The most striking date in the calendar of events of Benadalid is the festivities in honour of San Isidro celebrated in August. They are known as the Festivals of Moors and Christians, because every year, the medieval battles between the two sides are theatrically represented. The Castle of Benadalid and various corners of the villa are the stages of the contention, which lasts for two days and has been declared of Provincial Tourist Singularity. The program of the San Isidro Fair also includes a procession, a flamenco evening, music, dance and children's activities.

    During the rest of the year, it is worth including the Easter, the Cultural Week in May, and 'Under the Moon' festival, with small concerts, magic numbers, comedy acts and circuses.

    Besides, on October 7, festivals are celebrated in honour of the Virgen del Rosario, patroness of Benadalid.


    Like other villages in the mountains, the cuisine of Benadalid combines the products of the land with the food diet according to seasons. The most typical dishes of this municipality dishes are the fennel with vegetables, "malcocinao" (nice name for this vegetable dish), vinegar soup, hot gazpacho (a thick soup of mainly tomatoes and other vegetables) or Moorish stew. These stews are also typical in Easter. If we talk about pastries, it is worth mentioning rice pudding and borrachuelos, a kind of dumplings stuffed with vermicelli and covered with honey.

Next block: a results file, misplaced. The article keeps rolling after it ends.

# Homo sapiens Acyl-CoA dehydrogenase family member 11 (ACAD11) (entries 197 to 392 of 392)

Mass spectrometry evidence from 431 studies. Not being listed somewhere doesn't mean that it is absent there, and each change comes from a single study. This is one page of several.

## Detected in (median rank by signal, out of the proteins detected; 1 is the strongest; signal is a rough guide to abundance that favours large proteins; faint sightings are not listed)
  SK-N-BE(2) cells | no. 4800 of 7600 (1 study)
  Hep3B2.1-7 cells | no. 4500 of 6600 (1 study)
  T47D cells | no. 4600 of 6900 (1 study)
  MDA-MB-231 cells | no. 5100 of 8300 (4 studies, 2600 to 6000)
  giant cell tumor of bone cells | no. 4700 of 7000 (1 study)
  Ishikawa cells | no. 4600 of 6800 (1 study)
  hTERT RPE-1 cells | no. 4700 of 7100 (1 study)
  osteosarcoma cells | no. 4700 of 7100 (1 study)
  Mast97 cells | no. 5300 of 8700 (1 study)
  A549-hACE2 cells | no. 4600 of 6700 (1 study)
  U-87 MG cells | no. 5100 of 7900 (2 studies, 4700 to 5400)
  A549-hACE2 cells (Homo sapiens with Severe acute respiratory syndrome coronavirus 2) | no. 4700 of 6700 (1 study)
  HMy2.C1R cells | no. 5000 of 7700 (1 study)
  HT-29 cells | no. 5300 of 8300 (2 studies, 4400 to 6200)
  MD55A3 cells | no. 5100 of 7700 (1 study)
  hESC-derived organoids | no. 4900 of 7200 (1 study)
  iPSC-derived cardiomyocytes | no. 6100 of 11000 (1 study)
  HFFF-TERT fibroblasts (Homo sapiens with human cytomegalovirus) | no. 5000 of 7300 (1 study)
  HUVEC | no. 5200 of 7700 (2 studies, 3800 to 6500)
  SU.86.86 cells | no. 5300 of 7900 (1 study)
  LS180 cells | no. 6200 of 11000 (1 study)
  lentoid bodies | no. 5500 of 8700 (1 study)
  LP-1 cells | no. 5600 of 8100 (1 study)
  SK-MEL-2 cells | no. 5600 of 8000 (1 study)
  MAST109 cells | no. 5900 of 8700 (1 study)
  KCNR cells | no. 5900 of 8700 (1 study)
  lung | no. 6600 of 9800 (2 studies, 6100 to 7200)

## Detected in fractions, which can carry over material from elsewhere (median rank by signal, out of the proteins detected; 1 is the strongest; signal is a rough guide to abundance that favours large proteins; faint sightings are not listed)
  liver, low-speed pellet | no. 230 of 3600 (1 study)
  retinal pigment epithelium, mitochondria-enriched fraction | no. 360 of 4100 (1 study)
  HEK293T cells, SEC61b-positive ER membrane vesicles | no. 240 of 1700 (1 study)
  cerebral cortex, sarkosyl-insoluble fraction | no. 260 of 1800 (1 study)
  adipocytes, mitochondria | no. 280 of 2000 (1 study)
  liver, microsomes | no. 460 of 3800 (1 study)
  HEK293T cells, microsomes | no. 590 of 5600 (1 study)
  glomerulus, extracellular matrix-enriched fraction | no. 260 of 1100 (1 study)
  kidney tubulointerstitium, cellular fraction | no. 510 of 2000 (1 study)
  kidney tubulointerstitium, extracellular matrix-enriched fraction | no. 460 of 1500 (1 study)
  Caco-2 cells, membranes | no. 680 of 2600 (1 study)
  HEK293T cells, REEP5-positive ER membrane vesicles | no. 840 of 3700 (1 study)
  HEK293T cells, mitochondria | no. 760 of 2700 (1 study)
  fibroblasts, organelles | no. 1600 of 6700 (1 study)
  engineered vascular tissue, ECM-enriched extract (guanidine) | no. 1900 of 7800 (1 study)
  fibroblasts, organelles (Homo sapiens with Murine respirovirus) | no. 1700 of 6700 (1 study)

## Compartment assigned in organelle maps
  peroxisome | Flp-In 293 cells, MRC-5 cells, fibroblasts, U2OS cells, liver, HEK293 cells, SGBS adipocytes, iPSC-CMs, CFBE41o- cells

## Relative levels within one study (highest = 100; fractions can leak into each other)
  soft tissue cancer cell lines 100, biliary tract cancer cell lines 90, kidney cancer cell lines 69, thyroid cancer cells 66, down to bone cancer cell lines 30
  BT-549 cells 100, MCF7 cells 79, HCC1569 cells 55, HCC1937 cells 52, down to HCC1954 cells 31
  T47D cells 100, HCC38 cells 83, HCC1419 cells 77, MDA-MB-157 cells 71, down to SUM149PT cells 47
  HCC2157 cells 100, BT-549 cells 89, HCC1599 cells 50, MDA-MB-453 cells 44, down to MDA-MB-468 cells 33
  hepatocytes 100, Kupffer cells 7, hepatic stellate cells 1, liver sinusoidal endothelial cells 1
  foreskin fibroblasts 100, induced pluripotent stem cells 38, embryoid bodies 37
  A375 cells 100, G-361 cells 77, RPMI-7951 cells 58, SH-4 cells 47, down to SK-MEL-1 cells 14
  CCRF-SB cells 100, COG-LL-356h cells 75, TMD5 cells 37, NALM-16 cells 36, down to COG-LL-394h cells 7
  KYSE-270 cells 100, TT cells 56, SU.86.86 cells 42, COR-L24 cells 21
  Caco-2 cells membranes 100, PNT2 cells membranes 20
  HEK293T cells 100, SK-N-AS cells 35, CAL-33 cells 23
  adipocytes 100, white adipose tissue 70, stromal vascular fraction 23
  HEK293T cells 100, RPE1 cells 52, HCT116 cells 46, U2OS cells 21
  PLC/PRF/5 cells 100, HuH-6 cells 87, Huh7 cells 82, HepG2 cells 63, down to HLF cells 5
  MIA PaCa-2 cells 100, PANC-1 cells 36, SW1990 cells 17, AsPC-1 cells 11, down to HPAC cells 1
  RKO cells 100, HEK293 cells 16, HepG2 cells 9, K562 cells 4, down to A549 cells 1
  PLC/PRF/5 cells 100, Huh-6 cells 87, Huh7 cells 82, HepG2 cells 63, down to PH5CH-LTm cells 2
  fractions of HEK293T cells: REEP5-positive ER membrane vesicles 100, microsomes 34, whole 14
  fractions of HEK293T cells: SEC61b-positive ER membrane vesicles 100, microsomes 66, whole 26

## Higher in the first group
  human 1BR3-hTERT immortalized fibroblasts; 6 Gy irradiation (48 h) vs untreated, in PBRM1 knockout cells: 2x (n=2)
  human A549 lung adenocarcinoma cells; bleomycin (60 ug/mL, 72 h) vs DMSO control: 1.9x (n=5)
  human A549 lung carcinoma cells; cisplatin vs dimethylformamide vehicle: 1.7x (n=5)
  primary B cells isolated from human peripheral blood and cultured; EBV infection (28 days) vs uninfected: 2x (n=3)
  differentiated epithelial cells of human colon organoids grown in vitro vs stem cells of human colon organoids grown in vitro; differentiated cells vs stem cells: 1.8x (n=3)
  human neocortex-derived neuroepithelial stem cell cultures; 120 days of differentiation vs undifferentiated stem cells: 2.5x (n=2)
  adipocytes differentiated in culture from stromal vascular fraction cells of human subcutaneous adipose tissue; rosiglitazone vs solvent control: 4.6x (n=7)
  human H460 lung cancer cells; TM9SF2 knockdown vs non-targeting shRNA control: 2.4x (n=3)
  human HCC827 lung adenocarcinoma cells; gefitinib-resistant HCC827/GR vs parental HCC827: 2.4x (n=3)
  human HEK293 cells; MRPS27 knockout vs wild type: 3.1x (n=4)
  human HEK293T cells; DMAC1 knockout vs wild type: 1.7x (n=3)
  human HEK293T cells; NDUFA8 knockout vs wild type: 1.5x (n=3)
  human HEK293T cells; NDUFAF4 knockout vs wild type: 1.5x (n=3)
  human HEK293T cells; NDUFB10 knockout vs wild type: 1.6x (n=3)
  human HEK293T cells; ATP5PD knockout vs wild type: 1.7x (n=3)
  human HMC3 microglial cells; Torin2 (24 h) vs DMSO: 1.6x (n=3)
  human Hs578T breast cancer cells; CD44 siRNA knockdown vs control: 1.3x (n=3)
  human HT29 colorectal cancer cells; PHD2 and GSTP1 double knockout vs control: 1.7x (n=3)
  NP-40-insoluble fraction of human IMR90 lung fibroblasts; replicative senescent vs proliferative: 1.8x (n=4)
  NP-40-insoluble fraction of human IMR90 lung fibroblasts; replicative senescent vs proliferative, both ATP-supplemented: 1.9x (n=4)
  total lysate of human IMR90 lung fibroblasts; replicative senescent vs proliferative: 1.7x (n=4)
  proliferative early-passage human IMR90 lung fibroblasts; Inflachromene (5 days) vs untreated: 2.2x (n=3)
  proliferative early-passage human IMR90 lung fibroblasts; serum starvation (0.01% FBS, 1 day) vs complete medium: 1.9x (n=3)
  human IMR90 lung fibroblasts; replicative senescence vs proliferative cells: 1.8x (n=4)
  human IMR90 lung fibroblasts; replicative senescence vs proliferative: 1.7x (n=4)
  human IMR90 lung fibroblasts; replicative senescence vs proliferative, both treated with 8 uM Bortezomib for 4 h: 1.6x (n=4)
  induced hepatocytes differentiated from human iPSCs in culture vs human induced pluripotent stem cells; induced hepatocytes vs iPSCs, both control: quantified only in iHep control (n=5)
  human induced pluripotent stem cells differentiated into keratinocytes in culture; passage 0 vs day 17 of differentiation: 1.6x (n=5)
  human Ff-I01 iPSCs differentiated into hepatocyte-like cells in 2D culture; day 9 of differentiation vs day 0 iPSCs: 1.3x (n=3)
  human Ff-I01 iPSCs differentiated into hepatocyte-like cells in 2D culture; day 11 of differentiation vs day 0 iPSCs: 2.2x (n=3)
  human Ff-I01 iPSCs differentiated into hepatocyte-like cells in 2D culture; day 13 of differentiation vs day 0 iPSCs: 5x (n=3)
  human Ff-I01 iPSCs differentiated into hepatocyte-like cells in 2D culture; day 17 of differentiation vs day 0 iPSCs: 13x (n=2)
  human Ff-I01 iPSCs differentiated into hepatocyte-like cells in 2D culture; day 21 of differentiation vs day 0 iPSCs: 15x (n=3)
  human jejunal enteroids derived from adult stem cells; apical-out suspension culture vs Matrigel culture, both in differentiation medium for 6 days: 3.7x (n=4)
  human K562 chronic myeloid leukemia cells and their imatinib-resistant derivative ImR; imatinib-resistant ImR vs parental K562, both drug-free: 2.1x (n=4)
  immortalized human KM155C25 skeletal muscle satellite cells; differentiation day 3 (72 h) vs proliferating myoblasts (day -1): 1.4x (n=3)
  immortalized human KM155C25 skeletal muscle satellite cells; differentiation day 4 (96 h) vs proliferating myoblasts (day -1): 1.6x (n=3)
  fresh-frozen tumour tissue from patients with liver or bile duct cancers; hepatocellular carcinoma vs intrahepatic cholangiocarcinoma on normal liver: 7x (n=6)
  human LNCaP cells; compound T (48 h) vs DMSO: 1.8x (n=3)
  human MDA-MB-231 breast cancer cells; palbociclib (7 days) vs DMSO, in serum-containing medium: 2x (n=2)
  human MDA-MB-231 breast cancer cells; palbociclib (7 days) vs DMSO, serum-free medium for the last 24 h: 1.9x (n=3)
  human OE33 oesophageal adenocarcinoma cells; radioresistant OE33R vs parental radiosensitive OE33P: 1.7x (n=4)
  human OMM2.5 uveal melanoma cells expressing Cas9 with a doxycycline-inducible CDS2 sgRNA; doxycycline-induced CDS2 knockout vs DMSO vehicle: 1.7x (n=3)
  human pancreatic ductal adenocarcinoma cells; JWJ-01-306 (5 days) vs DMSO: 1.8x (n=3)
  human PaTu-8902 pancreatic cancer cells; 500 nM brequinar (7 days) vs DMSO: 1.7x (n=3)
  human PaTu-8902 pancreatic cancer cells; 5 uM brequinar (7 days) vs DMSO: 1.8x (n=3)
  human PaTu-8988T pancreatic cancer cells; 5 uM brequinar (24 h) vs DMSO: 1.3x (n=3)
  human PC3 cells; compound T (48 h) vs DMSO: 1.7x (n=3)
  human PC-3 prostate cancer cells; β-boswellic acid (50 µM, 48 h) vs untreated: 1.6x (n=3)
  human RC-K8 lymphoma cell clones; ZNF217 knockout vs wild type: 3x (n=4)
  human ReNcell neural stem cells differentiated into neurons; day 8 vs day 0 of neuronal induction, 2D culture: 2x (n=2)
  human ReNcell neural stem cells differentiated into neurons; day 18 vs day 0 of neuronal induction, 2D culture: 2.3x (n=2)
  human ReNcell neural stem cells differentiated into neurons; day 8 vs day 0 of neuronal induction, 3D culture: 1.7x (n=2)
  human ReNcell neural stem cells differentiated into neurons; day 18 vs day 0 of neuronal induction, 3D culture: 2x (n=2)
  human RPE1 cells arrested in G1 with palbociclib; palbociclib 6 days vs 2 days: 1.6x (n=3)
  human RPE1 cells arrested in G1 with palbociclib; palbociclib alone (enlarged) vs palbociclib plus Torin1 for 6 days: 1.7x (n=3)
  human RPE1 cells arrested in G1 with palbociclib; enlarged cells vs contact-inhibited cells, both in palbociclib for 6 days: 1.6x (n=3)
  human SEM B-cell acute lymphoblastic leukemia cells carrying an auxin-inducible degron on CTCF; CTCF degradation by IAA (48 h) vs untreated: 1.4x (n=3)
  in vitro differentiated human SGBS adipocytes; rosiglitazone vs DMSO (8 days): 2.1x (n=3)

• Town history

    The earliest traces of human presence in Benadalid were left by the Celts, who were conquered by the Romans. According to some historians, it was the latter who built the castle, then used by the Arabs. The town itself was founded by a Berber tribe in the eighth century, as attested by its name: Banu Jalid (the descendants of Jalid).

    For centuries, Benadalid was a border land where the Moors and the Christians met – and clashed. It even became the capital of Ta Kurnna, a province controlled by the Muladi chieftain Umar ibn Hafsun, who led the riot against the Umayyad dynasty and their caliphate in Córdoba.

    In 1485, Benadalid was conquered by the Marquis of Cádiz and annexed to the Kingdom of Castile. From then on, it had a similar fate to other villages in Málaga Province: the Muslims and the Christians living together for years, Muslim uprisings, expulsion of the Moors, repopulation of the area with old Christians, decline, and sheltering of bandits in the nineteenth century.

  • The cuisine in Benadalid is based on locally grown vegetables.

    Its most famous dishes are fennel with vegetables, malcocinao, a vinegar soup, spiced stew, and hot or cold gazpacho, depending on the time of year.

    Soups and cod tortillas are traditionally prepared during Holy Week.

    On the dessert menu are borrachuelos, rice with milk, gachas, cañas and honey.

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  • Inland area